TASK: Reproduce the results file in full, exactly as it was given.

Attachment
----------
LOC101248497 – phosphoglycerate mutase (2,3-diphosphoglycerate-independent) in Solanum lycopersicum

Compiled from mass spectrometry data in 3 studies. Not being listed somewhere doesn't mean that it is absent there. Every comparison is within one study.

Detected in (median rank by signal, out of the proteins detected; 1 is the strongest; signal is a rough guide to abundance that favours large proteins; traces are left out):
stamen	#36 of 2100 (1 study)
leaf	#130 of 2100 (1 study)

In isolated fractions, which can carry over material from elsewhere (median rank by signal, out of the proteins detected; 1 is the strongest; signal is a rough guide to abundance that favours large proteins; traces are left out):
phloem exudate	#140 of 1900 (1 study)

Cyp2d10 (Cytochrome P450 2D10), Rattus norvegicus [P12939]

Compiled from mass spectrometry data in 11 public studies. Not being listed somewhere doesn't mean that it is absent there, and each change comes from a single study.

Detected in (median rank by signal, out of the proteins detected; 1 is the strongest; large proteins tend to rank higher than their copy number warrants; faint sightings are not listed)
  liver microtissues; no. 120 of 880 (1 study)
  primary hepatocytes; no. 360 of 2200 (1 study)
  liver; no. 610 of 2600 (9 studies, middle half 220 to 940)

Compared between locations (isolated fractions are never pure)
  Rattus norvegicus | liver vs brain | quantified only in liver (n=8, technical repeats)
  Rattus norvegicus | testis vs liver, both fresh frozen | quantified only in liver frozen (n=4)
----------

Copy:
LOC101248497 – phosphoglycerate mutase (2,3-diphosphoglycerate-independent) in Solanum lycopersicum

Compiled from mass spectrometry data in 3 studies. Not being listed somewhere doesn't mean that it is absent there. Every comparison is within one study.

Detected in (median rank by signal, out of the proteins detected; 1 is the strongest; signal is a rough guide to abundance that favours large proteins; traces are left out):
stamen	#36 of 2100 (1 study)
leaf	#130 of 2100 (1 study)

In isolated fractions, which can carry over material from elsewhere (median rank by signal, out of the proteins detected; 1 is the strongest; signal is a rough guide to abundance that favours large proteins; traces are left out):
phloem exudate	#140 of 1900 (1 study)

Cyp2d10 (Cytochrome P450 2D10), Rattus norvegicus [P12939]

Compiled from mass spectrometry data in 11 public studies. Not being listed somewhere doesn't mean that it is absent there, and each change comes from a single study.

Detected in (median rank by signal, out of the proteins detected; 1 is the strongest; large proteins tend to rank higher than their copy number warrants; faint sightings are not listed)
  liver microtissues; no. 120 of 880 (1 study)
  primary hepatocytes; no. 360 of 2200 (1 study)
  liver; no. 610 of 2600 (9 studies, middle half 220 to 940)

Compared between locations (isolated fractions are never pure)
  Rattus norvegicus | liver vs brain | quantified only in liver (n=8, technical repeats)
  Rattus norvegicus | testis vs liver, both fresh frozen | quantified only in liver frozen (n=4)